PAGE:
• Consider sending out a survey to families to understand the mental health needs and any special circumstances or accommodations of their students and how the virtual academy could support those needs
Valor Collegiate Academies in Tennessee created a Foundational Framework that lays out their vision for their school community. This includes the foundational belief that relationships are fundamental building blocks of their culture and therefore their school commits to building healthy, meaningful relationships. Their framework then details the mental health and well-being aspects of their school vision, such as creating a school that encourages students to feel compassion for themselves and others, and that brings students joy by connecting school activities with students’ values. While normally implemented in person at their schools, Valor worked to continue to embody the Foundational Framework beliefs in a virtual environment. For example, they engaged in live mentor check-ins twice a week and scholar Circles took place every Friday via Zoom.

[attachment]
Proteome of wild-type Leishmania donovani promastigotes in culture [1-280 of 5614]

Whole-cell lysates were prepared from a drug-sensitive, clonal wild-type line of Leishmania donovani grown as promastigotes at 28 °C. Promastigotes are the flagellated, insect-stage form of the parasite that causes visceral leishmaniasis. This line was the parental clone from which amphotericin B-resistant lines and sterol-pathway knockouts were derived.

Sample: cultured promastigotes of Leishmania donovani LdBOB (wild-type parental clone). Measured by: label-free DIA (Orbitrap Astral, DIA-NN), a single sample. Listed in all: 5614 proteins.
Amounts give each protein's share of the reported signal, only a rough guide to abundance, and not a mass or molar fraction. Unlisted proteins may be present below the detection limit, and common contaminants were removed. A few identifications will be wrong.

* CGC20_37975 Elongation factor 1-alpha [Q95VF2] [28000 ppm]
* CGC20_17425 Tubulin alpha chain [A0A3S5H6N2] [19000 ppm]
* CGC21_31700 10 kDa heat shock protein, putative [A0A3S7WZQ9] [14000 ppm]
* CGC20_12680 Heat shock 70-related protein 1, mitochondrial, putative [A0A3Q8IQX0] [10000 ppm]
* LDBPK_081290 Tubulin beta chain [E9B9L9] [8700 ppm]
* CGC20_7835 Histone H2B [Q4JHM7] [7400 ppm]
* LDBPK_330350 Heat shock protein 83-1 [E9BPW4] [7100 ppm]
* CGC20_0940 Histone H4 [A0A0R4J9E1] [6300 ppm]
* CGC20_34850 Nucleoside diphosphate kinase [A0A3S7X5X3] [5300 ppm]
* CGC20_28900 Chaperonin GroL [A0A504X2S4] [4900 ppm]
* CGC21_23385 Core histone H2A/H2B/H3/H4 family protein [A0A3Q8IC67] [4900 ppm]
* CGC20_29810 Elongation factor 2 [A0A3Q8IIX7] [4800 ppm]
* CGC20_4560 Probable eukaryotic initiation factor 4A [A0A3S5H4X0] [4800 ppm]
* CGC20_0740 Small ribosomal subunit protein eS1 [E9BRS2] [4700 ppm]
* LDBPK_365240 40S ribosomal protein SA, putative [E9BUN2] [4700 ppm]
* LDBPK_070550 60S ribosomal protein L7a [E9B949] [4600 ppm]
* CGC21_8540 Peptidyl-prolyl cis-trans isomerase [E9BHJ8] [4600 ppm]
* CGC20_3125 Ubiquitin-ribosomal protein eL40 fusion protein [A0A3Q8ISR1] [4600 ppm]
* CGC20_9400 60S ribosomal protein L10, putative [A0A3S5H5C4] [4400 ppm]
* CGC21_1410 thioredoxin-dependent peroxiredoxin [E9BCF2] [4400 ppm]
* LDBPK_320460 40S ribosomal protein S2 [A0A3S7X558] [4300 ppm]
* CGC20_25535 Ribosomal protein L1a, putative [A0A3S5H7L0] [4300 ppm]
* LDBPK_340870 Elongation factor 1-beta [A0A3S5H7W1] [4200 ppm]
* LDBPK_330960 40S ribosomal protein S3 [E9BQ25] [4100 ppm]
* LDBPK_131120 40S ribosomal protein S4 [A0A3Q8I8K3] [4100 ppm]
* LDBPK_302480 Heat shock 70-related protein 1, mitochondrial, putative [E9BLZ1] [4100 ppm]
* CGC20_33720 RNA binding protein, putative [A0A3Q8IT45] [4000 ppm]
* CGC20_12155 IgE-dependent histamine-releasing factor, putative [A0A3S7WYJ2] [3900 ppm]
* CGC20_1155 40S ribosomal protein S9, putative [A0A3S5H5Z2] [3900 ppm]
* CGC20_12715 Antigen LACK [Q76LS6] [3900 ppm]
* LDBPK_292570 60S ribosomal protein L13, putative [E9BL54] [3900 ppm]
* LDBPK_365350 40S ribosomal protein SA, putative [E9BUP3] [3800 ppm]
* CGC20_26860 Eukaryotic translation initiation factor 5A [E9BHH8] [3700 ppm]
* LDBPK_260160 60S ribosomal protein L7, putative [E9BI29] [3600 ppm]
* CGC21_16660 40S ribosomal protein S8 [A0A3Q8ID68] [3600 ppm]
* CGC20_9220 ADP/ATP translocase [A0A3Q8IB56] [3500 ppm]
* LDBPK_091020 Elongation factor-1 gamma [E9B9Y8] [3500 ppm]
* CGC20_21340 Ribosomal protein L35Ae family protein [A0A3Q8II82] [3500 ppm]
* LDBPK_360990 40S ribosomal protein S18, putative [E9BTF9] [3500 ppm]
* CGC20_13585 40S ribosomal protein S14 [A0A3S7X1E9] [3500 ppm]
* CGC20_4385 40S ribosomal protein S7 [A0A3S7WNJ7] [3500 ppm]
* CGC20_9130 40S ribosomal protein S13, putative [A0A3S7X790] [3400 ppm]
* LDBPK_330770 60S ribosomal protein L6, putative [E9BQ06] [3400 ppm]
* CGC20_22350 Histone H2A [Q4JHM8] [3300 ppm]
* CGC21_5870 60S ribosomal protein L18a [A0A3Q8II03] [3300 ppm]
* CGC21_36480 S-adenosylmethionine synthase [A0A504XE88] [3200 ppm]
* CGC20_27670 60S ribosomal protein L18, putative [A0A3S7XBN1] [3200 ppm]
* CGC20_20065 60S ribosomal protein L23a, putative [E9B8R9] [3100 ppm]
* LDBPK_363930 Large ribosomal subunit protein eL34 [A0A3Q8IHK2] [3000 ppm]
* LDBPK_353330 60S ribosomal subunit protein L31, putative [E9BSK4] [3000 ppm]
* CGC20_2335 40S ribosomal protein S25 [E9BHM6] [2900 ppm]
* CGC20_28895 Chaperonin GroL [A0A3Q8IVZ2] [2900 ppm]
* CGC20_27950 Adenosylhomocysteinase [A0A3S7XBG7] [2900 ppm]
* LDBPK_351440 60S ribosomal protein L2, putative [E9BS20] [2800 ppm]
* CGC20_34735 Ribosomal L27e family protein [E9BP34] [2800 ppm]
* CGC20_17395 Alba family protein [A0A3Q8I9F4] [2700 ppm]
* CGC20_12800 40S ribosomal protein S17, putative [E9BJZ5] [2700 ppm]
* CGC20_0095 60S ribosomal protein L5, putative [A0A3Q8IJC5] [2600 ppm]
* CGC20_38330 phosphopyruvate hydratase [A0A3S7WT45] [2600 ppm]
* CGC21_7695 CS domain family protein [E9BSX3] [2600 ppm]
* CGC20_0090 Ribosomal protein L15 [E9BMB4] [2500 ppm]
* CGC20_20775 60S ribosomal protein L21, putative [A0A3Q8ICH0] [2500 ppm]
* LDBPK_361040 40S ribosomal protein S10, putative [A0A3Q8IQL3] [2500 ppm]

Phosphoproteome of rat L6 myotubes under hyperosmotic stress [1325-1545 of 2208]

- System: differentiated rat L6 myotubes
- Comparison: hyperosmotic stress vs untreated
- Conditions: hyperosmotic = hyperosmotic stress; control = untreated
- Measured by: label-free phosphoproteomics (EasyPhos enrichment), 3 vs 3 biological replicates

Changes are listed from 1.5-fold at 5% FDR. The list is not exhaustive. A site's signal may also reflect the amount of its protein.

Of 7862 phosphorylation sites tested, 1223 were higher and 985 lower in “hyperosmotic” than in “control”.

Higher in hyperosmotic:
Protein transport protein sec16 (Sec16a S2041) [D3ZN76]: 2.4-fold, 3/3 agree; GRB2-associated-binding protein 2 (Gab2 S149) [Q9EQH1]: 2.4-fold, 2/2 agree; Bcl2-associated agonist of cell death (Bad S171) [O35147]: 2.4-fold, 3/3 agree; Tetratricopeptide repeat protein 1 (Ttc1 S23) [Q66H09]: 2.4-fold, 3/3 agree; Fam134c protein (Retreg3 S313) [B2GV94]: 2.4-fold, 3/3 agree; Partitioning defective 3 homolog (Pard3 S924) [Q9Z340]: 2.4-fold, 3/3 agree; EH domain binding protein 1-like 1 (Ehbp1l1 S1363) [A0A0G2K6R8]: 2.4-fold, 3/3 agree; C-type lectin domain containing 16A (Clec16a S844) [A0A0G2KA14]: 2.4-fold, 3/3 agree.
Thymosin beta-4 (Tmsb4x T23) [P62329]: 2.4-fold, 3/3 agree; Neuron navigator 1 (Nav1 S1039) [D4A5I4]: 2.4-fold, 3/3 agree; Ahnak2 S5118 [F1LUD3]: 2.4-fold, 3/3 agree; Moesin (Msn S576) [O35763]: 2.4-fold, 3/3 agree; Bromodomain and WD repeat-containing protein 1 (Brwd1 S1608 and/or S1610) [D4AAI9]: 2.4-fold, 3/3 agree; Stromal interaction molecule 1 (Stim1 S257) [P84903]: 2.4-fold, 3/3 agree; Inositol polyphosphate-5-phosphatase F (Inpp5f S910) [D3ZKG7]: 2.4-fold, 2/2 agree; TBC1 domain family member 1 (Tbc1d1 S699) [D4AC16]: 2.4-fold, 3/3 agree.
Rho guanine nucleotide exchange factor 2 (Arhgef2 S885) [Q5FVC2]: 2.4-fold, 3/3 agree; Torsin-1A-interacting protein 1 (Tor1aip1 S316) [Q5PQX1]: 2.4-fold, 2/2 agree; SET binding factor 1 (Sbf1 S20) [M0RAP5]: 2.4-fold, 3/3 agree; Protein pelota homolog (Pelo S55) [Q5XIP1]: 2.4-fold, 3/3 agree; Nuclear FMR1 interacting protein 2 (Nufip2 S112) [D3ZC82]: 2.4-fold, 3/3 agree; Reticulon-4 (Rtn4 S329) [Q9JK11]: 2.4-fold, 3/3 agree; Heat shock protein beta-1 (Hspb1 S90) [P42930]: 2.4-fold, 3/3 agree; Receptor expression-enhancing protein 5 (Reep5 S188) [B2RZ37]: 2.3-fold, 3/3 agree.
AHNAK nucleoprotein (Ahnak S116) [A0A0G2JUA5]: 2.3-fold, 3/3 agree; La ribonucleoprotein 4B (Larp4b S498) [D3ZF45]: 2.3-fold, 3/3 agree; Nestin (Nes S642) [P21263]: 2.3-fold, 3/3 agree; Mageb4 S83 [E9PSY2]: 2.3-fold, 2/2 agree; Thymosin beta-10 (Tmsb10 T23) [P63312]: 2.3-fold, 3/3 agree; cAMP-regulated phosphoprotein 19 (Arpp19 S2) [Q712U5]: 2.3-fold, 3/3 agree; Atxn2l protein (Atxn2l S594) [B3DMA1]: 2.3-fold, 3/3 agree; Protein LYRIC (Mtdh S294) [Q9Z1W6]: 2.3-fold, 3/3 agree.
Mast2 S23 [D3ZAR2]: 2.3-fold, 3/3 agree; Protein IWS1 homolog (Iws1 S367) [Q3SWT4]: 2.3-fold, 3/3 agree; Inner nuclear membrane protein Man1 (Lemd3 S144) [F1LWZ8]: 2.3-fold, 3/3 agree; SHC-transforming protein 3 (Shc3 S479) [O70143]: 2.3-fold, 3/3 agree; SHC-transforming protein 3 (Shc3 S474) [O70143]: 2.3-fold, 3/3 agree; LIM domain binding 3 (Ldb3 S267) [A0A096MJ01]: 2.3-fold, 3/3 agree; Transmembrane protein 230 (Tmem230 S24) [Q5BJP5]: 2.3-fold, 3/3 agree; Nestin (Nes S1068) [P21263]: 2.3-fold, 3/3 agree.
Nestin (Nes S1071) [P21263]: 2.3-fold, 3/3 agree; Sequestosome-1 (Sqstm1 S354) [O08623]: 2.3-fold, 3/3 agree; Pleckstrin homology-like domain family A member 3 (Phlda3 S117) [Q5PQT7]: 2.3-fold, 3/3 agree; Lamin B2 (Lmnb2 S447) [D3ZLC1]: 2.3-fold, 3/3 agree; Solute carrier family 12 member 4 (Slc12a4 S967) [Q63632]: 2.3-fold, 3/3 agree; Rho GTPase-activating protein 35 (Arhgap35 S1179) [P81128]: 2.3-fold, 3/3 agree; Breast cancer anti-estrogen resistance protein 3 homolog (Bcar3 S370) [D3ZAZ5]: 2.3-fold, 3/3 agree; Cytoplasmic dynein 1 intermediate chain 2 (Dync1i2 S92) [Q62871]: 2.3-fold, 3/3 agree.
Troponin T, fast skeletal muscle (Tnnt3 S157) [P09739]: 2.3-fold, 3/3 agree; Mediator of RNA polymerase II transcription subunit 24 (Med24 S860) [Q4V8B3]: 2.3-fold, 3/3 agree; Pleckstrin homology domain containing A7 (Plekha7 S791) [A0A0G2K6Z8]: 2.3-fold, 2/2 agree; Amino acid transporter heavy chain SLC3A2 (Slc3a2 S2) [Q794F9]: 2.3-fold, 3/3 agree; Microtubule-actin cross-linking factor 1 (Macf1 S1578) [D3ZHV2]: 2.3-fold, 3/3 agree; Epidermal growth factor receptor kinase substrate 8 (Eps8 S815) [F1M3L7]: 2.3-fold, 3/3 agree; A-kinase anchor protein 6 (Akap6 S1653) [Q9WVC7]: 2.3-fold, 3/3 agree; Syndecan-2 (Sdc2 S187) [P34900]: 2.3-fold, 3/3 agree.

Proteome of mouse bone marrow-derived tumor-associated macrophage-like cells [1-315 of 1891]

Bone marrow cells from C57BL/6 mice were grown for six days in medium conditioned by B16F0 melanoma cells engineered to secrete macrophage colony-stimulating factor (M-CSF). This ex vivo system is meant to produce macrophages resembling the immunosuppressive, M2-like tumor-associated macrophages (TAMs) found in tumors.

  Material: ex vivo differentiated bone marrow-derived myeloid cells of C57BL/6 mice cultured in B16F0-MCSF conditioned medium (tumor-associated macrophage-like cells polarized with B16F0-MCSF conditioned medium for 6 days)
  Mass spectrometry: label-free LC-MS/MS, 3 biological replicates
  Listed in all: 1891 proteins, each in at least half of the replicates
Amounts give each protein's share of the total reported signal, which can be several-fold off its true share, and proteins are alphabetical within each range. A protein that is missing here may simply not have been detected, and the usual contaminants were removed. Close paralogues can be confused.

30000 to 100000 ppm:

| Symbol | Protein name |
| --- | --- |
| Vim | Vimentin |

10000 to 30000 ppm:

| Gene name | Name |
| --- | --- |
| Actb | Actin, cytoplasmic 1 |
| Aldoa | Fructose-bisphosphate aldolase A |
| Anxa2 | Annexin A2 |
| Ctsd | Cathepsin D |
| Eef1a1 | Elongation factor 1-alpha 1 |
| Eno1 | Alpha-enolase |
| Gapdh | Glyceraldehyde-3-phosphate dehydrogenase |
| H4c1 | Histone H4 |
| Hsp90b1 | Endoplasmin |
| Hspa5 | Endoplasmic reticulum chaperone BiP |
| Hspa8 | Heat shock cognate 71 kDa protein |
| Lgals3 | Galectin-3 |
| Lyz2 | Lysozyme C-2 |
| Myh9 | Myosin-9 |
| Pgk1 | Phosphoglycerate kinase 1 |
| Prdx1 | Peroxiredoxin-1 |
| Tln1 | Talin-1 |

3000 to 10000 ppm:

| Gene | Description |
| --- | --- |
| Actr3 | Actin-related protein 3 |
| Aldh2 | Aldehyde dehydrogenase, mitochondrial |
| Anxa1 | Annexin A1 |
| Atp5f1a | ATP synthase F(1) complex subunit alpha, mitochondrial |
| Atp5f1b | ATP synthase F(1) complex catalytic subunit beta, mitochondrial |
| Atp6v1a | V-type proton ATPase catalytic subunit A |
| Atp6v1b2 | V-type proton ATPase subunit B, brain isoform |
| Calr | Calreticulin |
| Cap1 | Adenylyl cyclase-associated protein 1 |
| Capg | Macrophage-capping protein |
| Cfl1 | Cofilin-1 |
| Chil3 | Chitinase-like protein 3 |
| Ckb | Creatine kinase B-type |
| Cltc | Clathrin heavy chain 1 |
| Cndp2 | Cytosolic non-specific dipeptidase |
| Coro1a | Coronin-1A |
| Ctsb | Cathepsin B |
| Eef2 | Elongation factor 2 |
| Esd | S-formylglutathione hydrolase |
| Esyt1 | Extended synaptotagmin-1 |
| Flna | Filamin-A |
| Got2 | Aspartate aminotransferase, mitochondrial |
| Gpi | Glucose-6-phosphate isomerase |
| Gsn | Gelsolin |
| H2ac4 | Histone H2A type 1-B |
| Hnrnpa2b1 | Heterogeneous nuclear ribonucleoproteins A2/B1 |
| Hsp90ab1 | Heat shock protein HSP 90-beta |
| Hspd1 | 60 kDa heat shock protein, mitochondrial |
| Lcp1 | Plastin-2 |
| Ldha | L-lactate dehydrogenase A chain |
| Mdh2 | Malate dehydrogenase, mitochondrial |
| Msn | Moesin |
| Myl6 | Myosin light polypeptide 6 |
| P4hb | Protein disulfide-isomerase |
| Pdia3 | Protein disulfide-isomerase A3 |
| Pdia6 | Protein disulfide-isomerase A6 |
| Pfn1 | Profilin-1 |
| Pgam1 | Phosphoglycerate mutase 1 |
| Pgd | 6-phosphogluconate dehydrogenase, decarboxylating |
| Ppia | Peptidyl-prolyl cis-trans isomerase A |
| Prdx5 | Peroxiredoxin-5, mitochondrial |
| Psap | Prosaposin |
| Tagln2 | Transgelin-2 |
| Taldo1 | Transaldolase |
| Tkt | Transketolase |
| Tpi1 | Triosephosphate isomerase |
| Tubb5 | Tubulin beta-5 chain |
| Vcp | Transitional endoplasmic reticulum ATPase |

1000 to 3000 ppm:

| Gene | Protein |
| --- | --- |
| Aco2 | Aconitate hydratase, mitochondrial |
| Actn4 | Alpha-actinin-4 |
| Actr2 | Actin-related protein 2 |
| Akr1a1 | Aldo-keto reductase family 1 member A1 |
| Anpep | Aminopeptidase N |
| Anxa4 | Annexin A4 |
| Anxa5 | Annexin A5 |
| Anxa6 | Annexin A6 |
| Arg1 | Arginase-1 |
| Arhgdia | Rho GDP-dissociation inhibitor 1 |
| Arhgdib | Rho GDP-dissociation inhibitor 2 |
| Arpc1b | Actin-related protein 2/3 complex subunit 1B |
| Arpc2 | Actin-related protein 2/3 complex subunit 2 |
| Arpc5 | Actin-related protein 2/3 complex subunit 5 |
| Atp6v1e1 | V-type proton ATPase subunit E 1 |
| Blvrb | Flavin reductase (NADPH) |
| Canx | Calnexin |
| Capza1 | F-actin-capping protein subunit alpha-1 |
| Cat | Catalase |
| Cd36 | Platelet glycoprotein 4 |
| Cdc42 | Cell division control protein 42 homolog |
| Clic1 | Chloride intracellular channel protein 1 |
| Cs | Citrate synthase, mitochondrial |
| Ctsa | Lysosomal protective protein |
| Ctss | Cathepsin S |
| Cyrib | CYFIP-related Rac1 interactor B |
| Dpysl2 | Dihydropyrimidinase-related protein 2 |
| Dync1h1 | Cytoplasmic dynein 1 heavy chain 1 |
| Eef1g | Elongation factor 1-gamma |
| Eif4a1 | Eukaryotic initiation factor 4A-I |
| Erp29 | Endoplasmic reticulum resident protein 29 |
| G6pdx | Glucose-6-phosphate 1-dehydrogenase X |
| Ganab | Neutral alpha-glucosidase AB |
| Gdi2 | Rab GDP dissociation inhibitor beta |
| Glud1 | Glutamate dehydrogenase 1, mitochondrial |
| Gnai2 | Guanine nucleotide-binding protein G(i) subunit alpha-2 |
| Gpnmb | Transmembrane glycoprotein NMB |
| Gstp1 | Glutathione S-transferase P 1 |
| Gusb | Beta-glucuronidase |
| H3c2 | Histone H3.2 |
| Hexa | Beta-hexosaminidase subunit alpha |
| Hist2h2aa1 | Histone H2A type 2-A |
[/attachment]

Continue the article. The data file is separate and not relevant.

Operationalize the Vision

Once a vision is in place, schools need to determine which programs and policies will support the desired school culture and create a plan that outlines and operationalizes the vision. 

2. Identify policies, strategies and supports that will build the desired culture and support the well-being of students and staff. As districts seek to address the needs of students and staff, there are a variety of levers they can pull to strengthen connections and provide proper mental health support. Mental health and well-being support is especially important given the impact of the COVID-19 crisis, which has put additional strain on communities. Districts should consider the following levers:

Some additional considerations as districts explore decisionmaking around mental health and well-being include:

  • How can the virtual academy identify the range of health and well-being needs of students, and provide them with or connect them to effective, culturally-relevant support?
  • What culturally-relevant, asset-based screening tools and strategies will the virtual academy use?
  • What does a trauma-informed virtual academy look like that meets the needs of students and staff?
  • What are the global supports for all students compared to targeted supports for specific subsets of students?
  • Will the district implement an SEL curriculum in the virtual academy?